By John Schaffner

Dist. 8 City Councilwoman Yolanda Adrean declared there is a lot to celebrate in the $559 million Atlanta budget passed 12-1 on June 25.

“First of all, there’s no tax increase. And we have begun pension reform, which, once completed, will relieve our city of a vast financial burden,” said the chair of the city’s Finance/Administration Committee. “We are also putting more police officers on the street and investing in new equipment in the departments of police and public works. This city is also adding $27 million to its reserves.”

The general fund budget provides for a reduction in the city’s pension liability for new employees and the hiring of 100 new police officers.

During the special called meeting, council members amended the budget to add a 3.5 percent salary increase for sworn police and fire personnel starting Jan. 1 and a one-time $450 bonus for city employees earning less than $75,000 per year.

Excluded from the bonus will be employees in the executive office of the mayor, including cabinet members and department commissioners.

Mayor Kasim Reed lauded the council for passing the budget, which was effective July 1 and increases cash reserves, invests more resources in public safety and includes $3.7 million to reopen the city’s recreation centers and transform them into “Centers of Hope.”

“Even though we are in tough economic times, through working in partnership with the administration, I believe we were able to take significant strides towards strengthening the city’s service delivery platform,” said Council President Ceasar C. Mitchell.

The council began the arduous task of reducing the city’s pension liability—returning some pension benefits to their 2000 level—but the change will only apply to employees hired after July 1.

The salary multiplier will roll back from 3 percent to 2 percent for firefighters and police officers and from 2.5 percent to 2 percent for the city’s general workers. The vesting period will increase from 10 to 15 years for a city worker’s pension.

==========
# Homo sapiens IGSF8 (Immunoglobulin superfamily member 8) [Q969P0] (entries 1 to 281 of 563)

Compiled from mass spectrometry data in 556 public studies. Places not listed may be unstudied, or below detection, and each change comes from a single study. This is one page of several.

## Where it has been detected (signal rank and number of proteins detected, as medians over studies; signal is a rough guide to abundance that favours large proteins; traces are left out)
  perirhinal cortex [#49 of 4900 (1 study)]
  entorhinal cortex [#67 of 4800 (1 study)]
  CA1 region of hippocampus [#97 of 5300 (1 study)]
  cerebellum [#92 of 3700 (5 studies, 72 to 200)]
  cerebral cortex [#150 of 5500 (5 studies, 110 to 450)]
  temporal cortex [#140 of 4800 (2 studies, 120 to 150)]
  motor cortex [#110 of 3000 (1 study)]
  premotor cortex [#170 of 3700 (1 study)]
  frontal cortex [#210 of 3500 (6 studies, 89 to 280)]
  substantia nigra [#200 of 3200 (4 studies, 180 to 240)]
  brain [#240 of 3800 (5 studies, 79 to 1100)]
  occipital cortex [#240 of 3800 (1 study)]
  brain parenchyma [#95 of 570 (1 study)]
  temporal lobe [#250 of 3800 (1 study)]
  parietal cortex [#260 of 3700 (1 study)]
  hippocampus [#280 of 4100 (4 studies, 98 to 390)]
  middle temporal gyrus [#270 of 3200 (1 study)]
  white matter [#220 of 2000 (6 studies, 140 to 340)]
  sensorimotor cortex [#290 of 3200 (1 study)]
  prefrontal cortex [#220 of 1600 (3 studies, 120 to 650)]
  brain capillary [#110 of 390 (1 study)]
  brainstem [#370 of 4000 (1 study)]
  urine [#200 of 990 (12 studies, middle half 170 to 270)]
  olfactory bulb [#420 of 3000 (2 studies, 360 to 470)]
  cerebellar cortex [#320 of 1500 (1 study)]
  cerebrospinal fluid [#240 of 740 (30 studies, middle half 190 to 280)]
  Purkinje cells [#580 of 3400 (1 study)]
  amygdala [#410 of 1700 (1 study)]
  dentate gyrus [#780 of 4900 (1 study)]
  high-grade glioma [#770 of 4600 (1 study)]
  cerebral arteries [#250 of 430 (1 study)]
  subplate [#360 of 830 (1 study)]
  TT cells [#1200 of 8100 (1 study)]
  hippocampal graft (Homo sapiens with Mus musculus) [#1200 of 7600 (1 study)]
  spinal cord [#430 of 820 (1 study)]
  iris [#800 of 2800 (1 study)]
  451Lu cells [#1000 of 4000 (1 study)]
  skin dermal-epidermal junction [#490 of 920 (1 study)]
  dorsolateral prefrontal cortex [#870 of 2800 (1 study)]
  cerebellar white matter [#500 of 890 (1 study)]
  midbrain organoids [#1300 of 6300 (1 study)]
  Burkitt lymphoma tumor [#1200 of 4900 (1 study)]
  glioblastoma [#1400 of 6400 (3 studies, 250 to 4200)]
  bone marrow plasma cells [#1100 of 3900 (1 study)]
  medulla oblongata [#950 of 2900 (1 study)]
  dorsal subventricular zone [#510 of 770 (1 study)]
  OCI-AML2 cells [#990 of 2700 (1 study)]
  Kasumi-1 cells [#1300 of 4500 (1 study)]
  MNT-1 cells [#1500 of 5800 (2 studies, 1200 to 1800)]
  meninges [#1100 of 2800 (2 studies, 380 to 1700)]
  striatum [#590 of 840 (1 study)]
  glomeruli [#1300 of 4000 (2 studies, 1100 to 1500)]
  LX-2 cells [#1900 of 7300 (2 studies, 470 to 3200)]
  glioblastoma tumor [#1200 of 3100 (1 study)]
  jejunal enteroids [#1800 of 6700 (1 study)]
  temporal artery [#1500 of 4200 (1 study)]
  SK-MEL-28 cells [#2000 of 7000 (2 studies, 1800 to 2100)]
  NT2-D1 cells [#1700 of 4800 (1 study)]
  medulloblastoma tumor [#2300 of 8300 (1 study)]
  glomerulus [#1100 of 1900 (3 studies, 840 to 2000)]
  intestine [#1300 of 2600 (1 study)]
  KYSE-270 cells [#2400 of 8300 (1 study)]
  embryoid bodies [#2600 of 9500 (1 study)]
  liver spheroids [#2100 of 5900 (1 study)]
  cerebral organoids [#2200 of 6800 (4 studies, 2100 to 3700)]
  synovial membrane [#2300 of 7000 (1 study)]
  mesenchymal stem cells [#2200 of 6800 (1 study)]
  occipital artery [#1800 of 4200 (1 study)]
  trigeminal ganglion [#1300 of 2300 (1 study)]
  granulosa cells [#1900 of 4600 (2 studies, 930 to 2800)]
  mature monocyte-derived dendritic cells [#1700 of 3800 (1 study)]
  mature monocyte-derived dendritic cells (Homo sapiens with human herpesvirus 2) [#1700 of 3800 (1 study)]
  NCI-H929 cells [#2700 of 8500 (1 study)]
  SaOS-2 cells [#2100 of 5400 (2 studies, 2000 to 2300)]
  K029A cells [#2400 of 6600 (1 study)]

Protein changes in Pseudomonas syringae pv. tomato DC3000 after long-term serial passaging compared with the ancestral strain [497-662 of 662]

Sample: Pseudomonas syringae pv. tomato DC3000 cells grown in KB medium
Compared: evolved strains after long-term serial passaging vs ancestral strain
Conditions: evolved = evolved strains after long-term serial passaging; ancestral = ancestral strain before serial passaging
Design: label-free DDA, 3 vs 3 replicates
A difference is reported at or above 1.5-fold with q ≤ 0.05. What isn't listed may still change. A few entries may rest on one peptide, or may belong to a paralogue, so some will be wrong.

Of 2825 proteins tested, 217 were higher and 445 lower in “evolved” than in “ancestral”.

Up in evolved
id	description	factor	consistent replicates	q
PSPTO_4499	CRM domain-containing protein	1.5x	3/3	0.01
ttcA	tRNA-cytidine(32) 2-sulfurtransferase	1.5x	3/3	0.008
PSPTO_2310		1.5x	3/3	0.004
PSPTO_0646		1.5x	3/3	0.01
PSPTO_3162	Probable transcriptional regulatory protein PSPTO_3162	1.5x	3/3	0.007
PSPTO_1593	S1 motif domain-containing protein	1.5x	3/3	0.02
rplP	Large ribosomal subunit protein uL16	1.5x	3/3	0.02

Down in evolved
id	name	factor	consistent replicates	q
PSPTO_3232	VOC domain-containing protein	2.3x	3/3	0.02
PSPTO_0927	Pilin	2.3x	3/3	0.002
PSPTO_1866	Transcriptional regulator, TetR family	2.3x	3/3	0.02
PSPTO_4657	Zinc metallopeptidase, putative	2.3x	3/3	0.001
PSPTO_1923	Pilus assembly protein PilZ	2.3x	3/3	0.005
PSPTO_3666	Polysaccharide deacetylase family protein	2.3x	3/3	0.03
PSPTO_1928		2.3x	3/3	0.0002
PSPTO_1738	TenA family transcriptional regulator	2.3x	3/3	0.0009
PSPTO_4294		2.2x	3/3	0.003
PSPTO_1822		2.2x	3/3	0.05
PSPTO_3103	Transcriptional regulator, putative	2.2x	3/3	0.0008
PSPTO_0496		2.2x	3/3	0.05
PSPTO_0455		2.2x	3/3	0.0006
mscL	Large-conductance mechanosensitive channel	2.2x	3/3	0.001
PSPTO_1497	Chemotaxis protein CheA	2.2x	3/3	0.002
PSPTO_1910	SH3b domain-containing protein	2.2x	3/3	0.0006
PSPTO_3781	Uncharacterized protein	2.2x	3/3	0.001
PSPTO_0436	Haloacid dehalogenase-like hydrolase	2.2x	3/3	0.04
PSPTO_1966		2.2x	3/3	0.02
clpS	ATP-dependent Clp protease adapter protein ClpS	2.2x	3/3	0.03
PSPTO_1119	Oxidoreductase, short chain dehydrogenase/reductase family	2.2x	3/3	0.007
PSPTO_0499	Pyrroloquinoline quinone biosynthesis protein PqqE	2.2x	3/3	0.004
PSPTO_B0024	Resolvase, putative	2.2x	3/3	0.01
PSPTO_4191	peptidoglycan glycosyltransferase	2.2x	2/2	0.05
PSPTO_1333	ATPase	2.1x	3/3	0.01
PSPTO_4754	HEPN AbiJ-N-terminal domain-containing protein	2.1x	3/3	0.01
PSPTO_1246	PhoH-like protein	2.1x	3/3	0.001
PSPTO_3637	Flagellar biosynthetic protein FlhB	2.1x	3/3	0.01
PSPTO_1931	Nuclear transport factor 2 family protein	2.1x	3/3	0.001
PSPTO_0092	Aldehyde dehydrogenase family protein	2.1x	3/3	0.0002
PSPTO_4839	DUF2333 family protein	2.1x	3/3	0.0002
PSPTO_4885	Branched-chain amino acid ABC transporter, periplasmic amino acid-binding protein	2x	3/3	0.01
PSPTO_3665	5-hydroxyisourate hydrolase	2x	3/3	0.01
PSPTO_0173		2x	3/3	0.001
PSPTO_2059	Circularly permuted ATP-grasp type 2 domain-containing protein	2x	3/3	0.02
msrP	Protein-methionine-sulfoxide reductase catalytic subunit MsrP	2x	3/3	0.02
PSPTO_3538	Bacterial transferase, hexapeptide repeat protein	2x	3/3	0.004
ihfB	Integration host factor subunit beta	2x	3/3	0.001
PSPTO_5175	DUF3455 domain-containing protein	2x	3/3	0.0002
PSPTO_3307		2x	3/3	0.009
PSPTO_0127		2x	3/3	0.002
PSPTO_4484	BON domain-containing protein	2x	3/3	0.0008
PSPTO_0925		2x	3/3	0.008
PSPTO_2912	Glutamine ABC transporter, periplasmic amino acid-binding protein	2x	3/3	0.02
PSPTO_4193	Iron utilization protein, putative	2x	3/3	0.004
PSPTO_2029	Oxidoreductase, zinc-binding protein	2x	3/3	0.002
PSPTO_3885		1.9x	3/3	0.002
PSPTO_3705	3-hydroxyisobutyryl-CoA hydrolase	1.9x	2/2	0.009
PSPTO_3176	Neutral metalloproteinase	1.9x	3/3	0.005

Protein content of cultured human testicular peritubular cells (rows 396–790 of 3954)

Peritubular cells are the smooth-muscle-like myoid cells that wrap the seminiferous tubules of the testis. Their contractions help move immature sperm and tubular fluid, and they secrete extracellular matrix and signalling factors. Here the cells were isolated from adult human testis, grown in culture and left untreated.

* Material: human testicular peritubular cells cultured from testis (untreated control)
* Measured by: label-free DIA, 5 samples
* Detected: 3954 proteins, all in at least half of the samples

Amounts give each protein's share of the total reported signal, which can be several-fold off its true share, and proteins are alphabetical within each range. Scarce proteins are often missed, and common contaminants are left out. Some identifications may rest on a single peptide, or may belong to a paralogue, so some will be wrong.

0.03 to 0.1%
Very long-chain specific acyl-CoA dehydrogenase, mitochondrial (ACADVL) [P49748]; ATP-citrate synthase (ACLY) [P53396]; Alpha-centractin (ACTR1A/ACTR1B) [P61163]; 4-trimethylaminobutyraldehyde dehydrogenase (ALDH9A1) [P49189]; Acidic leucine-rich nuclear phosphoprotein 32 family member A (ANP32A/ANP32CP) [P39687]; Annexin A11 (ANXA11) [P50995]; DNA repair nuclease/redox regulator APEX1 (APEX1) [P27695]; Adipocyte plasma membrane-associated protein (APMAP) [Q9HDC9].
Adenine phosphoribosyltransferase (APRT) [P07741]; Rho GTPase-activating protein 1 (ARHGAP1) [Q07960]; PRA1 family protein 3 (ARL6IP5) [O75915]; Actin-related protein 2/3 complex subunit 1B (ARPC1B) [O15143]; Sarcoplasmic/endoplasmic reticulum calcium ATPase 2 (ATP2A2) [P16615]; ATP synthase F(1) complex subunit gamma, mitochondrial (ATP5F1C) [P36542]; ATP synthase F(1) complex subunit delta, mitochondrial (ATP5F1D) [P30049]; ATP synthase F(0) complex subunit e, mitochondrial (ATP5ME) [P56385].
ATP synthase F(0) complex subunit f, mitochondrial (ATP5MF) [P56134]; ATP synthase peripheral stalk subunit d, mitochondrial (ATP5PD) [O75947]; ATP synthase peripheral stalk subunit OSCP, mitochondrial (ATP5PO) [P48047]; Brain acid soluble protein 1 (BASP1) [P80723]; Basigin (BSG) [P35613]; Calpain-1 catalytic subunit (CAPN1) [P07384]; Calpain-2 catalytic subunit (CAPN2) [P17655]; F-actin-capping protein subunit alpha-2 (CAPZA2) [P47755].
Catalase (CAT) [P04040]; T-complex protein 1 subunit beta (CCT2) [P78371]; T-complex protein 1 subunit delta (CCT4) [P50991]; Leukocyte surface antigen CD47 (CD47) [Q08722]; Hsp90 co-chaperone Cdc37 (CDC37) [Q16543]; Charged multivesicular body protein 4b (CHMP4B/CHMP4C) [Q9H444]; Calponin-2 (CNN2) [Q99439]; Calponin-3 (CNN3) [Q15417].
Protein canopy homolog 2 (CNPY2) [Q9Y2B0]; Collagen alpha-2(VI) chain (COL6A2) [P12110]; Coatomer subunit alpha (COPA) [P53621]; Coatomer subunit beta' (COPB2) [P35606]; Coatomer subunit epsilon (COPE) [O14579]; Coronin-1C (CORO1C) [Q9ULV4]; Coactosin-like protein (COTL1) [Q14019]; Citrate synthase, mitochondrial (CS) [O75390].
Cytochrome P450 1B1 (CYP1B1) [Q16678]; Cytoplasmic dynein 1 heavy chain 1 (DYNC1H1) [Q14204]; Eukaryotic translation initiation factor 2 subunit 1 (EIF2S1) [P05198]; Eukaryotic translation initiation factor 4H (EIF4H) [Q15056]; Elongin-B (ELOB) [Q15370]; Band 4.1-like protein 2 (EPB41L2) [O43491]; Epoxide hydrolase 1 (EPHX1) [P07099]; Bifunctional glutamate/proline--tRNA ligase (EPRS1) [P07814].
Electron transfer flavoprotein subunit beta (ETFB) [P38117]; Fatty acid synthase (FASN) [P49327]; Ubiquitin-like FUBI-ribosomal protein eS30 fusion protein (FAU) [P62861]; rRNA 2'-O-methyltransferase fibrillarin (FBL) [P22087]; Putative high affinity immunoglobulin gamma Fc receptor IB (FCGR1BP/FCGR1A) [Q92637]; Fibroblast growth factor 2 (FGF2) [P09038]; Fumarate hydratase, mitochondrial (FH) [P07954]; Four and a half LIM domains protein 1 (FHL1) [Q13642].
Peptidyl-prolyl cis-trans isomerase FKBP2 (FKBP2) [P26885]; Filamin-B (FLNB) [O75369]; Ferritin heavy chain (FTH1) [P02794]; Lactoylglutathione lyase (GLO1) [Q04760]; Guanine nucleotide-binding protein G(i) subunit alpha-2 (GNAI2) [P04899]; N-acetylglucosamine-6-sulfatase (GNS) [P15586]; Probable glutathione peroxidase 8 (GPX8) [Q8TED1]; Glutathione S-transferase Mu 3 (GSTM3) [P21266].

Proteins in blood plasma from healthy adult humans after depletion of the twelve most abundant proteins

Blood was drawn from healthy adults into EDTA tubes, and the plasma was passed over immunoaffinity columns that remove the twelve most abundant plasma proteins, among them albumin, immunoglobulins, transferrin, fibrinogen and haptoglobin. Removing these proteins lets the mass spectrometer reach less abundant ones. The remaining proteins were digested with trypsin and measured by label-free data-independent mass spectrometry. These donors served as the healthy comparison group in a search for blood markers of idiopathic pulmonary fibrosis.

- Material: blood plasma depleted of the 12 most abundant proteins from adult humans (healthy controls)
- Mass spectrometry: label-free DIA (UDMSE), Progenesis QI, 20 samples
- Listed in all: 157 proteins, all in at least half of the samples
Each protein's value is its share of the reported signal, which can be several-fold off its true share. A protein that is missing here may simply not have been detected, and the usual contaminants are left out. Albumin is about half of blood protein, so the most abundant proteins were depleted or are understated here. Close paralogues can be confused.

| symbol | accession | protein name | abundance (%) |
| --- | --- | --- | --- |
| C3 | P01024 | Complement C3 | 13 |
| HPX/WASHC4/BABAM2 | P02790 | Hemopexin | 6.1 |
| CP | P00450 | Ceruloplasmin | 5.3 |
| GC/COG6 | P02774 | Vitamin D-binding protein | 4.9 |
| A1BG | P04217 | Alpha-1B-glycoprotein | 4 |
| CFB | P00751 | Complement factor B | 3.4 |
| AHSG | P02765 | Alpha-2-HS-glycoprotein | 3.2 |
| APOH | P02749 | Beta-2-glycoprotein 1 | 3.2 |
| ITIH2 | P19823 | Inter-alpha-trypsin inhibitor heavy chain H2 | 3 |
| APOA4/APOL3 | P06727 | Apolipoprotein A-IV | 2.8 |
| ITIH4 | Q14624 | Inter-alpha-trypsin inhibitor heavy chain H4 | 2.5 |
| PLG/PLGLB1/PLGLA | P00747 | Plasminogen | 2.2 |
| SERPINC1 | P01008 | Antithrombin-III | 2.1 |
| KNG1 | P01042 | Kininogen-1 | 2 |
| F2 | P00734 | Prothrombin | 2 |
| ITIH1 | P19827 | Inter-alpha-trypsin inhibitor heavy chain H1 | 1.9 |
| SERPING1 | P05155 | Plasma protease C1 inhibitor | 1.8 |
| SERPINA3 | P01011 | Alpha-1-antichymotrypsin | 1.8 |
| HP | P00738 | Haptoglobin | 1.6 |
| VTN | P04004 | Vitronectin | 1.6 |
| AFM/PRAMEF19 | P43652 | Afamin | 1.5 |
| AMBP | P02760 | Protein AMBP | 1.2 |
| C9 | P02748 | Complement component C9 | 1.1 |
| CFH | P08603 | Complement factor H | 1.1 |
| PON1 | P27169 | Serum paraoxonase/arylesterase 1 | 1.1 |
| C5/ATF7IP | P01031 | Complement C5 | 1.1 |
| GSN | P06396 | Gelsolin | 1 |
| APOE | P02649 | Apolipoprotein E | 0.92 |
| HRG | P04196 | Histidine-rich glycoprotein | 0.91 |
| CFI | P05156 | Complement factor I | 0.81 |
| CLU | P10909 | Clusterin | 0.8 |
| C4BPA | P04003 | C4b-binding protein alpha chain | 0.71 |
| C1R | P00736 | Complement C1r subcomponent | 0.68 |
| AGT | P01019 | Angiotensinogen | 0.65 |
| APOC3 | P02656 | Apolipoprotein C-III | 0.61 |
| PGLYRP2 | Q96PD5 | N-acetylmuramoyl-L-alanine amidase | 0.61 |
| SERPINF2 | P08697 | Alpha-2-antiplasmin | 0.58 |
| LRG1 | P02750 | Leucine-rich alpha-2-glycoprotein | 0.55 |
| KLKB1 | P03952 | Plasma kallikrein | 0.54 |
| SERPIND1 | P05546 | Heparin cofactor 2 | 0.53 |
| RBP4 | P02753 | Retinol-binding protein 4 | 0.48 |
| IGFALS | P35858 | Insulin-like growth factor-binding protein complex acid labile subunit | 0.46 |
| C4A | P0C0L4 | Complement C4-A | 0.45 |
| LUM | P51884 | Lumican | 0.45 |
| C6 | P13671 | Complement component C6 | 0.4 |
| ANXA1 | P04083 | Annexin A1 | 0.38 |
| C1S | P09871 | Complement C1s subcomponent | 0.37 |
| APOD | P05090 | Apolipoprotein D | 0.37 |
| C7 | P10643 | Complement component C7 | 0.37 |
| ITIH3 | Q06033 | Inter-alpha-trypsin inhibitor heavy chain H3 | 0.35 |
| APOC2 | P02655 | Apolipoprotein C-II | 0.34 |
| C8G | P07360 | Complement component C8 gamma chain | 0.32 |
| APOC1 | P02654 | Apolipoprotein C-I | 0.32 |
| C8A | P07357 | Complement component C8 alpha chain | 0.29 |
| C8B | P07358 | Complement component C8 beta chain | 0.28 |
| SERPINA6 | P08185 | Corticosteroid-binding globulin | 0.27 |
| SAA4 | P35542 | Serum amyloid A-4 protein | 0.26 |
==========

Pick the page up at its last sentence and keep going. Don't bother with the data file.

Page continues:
This change is expected to save $5.4 million for the city in the first year — the equivalent of more than 50 police officers.

The budget passed with one dissenting vote cast by Dist. 9 Councilmember Felicia Moore of Buckhead, who expressed concern that the budget lacked the necessary fiscal discipline during a recession and did not support the city’s commitment to restoring fiscal stability as contemplated in the five-year stabilization plan.

“The new expenditures in this budget do not have corresponding revenue sources,” Moore stated. “This is putting us back on the track of deficit spending. Yes, I think it’s great we can tout to our constituents that we are not raising their taxes today, but time will tell if we can tell them that tomorrow.”

Dist. 7 Councilman Howard Shook, who had an excused absence from the final budget session, said, “The things that are most important to me are all in there. As with anything that contains thousands of line items, you are not going to get everything you want,” he added.

The council approved by a vote of 13-0 a substitute ordinance increasing existing fire inspection fees, fire plan review fees, and fire permit fees; and by a vote of 12-1 approved an ordinance authorizing an increase in the annual fees for recycling, from $30 to $88 per year.

A copy of the adopted FY ’11 Atlanta city budget will be posted at: